NoClassDefFoundError in Netscape 3


I have a java application that works perfectly fine locally but when I try to execute the application from either the A: drive or the internet, Netscape gives me a "java.lang.NoClassDefFoundError:".

I have definitely uploaded all of the class components - so thats not it.  Does anyone know what this error message means or how to solve my problem?

Thanks,
Craig
boones@gis.net
boonesAsked:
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msupinskiCommented:
Are you trying to load the applet into Netscape via a web server,
or are you directly loading the HTML page via the Open File.. dialog??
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boonesAuthor Commented:
From msupinski: Are you trying to load the applet into Netscape via a web server, or are you directly loading the HTML page via the Open File.. dialog??

The applet works when I directly load the HTML page via the Open File dialog from the C:.

When I try to directly load the HTML page via the Open File dialog from the A: (yes, I have loaded all the class files to the a: drive) or when I try to load the applet into Netscape via a web server I get a NoClassDef... error in Netscape.

Craig Dubrule
boones@gis.net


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trofCommented:
I suspect, this error has only one mean - ClassLoader on Netscape VM can not found the .class file, described in APPLET tag, so, something wrong with paths. Maybe, you HTML includes full path to class file, something like "C:\\...Something.class" ? So, your Java stuff is OK, possible error is in HTML. Check paths in tags.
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boonesAuthor Commented:
They were good suggestions trof but they are not the answer. I double-checked what you said and it is not the case. The problem is definitely not related to the HTML file.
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jpk041897Commented:
How are you mapping the address to your applet in the HTML form?

If you are not using a URL, it will not work.

For instance if the Applet tag says:

<APPLET code="A:\YourApplete.class">

or

<APPLET code="YourApplete.class">

you'll get into all kinds of trouble.

The second form will only work if both the HTML file and the applete exist on a Web serve and the first type must be changed to:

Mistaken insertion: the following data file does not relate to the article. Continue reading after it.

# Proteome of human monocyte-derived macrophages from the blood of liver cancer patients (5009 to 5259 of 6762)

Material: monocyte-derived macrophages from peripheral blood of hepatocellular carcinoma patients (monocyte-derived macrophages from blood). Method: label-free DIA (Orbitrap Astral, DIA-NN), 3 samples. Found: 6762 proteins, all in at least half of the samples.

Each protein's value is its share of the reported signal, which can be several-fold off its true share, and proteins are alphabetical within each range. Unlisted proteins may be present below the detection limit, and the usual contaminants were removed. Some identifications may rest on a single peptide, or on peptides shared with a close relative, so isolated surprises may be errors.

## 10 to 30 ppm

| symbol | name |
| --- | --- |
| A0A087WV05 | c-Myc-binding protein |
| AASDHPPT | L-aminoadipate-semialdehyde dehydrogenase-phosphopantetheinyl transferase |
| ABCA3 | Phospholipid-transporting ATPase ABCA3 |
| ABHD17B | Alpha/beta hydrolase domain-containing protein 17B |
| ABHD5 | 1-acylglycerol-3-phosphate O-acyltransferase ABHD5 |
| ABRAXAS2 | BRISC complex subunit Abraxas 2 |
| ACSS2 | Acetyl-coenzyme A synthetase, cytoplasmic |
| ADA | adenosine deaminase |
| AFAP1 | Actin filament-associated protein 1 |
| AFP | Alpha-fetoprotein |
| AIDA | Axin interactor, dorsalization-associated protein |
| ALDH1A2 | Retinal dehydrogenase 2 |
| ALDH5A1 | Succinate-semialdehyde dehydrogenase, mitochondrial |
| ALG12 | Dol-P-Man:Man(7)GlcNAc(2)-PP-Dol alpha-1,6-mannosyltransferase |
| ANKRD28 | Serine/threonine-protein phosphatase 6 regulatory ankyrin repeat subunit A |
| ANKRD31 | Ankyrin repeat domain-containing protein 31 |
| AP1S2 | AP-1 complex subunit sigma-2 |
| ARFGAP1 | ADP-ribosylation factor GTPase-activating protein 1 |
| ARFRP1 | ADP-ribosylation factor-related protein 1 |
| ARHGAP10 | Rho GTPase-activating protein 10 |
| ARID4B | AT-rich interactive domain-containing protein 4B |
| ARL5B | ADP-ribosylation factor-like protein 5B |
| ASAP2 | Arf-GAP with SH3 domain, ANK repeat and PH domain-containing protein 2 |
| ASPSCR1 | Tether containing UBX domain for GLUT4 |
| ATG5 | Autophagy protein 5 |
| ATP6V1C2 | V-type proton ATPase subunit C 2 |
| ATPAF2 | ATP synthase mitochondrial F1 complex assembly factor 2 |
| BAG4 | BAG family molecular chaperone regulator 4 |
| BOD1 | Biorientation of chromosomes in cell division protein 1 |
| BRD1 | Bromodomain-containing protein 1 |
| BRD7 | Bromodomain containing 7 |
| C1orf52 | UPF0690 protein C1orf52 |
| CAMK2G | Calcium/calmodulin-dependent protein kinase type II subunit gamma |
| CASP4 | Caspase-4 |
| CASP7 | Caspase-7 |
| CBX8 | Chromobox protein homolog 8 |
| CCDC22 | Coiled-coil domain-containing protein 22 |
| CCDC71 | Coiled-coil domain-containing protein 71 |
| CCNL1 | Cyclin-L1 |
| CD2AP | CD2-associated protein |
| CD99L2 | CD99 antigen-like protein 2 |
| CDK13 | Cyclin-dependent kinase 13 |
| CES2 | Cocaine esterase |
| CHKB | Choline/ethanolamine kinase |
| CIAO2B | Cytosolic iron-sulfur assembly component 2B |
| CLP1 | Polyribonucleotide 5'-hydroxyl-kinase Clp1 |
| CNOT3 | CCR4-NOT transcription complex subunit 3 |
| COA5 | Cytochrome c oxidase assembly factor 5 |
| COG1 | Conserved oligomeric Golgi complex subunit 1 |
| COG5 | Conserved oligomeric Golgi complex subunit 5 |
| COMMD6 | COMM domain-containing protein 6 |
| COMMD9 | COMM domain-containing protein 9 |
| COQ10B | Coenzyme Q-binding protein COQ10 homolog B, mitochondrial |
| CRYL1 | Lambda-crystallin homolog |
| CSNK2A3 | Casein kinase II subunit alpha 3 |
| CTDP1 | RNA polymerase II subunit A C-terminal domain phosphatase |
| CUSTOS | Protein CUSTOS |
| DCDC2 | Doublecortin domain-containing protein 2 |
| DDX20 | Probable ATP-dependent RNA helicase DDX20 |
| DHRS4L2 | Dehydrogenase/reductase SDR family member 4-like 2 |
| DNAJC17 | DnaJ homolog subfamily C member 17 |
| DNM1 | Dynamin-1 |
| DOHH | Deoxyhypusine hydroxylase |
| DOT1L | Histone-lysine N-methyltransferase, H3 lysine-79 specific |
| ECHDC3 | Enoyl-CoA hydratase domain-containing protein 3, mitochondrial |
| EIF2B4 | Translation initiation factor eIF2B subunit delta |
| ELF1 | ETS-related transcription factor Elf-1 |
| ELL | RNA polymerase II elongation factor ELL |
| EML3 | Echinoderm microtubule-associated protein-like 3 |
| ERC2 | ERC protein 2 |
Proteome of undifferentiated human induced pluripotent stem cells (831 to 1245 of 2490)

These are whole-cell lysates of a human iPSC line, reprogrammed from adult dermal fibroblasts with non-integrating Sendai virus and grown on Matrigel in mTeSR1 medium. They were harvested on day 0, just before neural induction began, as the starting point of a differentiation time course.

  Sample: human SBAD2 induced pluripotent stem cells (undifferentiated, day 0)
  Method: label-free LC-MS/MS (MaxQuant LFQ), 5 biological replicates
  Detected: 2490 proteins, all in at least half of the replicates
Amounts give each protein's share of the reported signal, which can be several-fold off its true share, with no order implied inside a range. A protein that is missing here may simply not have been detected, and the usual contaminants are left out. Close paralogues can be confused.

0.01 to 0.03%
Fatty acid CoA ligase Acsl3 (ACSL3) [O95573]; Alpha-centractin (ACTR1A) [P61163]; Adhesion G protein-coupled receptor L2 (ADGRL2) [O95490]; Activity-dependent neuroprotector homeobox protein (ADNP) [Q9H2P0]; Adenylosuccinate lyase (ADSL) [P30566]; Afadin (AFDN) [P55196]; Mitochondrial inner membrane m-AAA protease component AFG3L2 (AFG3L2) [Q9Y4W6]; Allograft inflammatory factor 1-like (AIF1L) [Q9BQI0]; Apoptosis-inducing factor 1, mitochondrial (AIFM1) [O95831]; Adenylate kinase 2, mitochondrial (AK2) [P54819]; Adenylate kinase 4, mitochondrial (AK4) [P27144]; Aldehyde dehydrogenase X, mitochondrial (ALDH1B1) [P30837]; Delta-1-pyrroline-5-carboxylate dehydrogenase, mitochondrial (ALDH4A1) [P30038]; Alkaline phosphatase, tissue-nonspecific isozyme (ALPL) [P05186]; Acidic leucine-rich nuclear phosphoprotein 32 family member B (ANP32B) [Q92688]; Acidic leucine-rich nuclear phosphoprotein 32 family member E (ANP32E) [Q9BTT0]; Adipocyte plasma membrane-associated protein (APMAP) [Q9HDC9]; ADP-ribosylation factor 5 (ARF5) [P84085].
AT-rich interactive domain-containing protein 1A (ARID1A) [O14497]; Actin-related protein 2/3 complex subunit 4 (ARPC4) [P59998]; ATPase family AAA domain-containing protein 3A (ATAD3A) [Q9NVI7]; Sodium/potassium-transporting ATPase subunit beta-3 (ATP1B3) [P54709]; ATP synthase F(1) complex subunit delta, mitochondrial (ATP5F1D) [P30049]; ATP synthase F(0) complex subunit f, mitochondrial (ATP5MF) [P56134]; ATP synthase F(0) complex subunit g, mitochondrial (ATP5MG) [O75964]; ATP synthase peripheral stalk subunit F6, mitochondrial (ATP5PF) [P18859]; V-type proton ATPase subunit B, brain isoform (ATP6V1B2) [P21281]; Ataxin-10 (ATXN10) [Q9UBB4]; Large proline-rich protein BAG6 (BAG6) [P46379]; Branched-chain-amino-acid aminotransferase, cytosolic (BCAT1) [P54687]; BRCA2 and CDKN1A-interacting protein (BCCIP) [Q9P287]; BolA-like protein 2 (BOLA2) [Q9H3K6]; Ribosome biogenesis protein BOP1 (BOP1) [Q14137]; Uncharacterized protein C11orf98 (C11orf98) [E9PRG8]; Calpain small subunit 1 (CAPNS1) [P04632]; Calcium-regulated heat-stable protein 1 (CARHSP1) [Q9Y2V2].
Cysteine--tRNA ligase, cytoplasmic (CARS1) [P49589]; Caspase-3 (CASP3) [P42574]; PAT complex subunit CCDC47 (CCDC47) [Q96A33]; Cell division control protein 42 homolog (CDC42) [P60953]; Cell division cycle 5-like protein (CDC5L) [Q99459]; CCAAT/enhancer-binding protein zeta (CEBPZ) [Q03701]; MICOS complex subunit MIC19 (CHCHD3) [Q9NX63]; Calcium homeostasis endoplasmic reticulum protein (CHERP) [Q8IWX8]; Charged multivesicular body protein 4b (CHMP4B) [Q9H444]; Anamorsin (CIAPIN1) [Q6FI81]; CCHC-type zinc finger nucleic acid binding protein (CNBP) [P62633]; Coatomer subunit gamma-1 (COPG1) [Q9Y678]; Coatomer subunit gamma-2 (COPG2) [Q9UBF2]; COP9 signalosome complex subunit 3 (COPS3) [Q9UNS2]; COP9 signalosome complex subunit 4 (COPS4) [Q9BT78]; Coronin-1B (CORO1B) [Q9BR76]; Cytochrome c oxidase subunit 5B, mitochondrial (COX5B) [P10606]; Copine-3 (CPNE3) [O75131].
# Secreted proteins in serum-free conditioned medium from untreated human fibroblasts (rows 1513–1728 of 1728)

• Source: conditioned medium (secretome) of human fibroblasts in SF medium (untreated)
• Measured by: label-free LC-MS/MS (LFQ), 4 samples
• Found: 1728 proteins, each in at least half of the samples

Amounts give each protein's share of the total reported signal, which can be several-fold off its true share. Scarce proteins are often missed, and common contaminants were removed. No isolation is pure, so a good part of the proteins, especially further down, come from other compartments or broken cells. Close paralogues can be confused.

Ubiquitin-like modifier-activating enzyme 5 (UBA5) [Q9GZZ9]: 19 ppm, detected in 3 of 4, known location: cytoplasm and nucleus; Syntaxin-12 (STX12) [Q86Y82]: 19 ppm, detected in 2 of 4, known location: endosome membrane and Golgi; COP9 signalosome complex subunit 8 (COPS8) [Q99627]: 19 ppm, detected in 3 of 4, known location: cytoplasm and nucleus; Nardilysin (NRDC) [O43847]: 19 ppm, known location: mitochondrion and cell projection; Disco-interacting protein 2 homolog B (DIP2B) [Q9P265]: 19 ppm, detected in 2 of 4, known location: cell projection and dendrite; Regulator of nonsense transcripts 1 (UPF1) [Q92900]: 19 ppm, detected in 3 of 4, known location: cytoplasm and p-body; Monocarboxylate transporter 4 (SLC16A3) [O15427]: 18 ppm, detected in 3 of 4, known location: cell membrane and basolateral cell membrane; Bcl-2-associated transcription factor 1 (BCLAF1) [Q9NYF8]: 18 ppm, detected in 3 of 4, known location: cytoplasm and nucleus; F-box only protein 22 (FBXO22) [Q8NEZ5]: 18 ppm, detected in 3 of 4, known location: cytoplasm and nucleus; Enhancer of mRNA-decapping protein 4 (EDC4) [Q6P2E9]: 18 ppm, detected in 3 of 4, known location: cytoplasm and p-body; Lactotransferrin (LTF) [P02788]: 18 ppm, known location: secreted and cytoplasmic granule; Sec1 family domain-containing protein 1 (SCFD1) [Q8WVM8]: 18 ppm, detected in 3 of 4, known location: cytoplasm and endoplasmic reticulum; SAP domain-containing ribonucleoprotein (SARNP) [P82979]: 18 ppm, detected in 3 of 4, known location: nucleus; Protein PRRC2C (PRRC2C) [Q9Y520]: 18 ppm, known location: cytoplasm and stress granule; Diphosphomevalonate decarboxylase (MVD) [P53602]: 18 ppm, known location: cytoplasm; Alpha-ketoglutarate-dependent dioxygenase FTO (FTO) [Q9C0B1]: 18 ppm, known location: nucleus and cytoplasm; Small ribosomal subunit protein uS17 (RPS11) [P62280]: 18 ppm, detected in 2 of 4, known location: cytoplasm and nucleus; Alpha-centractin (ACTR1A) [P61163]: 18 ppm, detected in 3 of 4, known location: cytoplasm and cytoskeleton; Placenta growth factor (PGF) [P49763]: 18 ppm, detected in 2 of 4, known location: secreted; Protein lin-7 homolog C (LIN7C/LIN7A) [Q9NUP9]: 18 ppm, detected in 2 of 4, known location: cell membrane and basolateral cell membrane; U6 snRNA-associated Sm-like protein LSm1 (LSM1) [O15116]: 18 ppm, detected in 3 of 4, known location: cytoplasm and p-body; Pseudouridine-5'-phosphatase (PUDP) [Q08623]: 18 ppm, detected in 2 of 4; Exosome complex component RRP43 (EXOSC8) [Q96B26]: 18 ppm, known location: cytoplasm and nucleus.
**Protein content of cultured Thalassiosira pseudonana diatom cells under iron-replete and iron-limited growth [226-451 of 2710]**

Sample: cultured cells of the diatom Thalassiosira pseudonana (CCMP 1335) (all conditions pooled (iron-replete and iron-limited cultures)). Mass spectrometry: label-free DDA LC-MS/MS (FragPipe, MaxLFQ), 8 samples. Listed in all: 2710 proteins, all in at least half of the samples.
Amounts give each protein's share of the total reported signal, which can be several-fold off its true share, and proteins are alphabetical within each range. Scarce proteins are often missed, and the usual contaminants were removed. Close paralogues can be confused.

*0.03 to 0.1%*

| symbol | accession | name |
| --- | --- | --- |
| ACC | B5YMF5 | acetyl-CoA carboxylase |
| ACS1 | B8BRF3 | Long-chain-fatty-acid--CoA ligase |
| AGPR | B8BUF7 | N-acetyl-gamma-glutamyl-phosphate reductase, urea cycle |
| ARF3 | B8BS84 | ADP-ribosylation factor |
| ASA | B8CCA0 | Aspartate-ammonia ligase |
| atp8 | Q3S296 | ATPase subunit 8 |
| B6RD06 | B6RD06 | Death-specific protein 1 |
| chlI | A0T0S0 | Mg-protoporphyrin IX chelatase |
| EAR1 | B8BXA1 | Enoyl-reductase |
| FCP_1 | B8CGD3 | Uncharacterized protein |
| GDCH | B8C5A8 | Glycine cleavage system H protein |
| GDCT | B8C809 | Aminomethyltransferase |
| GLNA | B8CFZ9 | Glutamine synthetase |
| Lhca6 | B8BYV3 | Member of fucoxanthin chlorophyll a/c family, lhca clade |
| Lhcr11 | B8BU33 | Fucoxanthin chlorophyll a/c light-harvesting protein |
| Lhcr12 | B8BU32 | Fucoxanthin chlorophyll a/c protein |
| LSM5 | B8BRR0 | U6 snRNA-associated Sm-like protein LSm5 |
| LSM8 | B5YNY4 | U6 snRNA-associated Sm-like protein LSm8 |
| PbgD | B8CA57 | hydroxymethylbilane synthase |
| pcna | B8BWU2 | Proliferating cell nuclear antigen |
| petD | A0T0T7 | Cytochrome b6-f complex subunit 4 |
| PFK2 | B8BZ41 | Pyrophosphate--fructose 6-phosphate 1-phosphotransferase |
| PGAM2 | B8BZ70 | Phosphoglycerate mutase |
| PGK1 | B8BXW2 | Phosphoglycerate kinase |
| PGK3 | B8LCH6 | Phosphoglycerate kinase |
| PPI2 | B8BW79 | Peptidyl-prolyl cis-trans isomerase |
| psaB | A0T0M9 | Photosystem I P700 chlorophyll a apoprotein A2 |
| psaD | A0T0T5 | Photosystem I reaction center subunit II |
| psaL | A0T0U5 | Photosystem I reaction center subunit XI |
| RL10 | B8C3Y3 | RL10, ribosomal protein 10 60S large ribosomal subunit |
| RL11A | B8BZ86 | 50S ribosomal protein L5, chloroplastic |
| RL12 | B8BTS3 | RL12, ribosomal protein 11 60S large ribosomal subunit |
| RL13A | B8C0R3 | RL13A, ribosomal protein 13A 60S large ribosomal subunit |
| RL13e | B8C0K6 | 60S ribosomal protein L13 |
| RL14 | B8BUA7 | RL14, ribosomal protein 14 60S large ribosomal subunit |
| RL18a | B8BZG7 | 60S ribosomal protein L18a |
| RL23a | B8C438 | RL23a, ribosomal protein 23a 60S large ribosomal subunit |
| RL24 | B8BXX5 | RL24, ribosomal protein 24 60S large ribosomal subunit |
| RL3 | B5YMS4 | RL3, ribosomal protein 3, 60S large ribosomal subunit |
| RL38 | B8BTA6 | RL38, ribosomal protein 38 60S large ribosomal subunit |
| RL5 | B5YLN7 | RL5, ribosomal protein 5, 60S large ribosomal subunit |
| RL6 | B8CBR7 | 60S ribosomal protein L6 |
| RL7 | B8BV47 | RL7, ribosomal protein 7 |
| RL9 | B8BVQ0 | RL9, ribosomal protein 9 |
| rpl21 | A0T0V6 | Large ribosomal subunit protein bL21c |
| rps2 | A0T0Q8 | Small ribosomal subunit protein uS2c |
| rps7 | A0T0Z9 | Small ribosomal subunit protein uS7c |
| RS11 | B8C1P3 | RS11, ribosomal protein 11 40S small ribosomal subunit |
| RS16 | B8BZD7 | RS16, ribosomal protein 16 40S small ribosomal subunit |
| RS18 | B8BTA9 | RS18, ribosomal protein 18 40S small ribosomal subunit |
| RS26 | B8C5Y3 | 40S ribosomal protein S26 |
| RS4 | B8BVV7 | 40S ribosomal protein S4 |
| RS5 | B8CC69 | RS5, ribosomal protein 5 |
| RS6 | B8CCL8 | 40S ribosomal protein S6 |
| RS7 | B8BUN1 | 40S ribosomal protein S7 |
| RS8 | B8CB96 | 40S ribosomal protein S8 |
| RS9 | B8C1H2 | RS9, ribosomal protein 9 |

<APPLET code="file:///A|/YourApplete.class">.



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boonesAuthor Commented:
JDK: In my HTML file I have my class reference setup as you have listed <APPLET code="YourApplete.class">. However, with this setup as long as the HTML file is in the same directory as the class file there should be no problems, right?

One additional point, my applet is comprised of 2 separate class files, one of which is an instance of the Applet class and the other is called by the first class.  This may have some effect on the answer. I have uploaded other single class file applets to the net before without a problem. Maybe the problem has something to do with this. Again, both class files and HTML file which calls the Applet derived class file are in the same directory.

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boonesAuthor Commented:
Adjusted points to 200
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jpk041897Commented:
All right, with the info you added I was able to duplicate your problem using the JDK fractal demo.

This behavior is only present in Netscape Navigator and does not appear in MS IE or Suns browsers.

To solve your problem you need to use the following syntax:

<APPLET CODEBASE="file:///A|/"  code="YourApplete.class">

Adding CODEBASE to the APPLETE tag instructs Java to search for classes in the specified directory.

Apparently, Netscape does not consider a floppy part of the . (dot) directory in the CLASSPATH environment variable, so adding CODEBASE is the only reasonable alternative.

As it turns out, its the only alternative! No combination of environment variable modifications will solve this one.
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boonesAuthor Commented:
By extensive browsing through the question database I was able to answer this question myself. I do appreciate all who tried to answer my question, I probably did not give enough info.

Anyways, the problem was that I was unaware that a single source code file that contains multiple class definition will compile into multiple class object files each one named with its respective class name.  I assumed that each source file would compile into an object file as in C++. This is not the case with Java.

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boonesAuthor Commented:
JDK: I'll give you credit for this one - since you were the closest.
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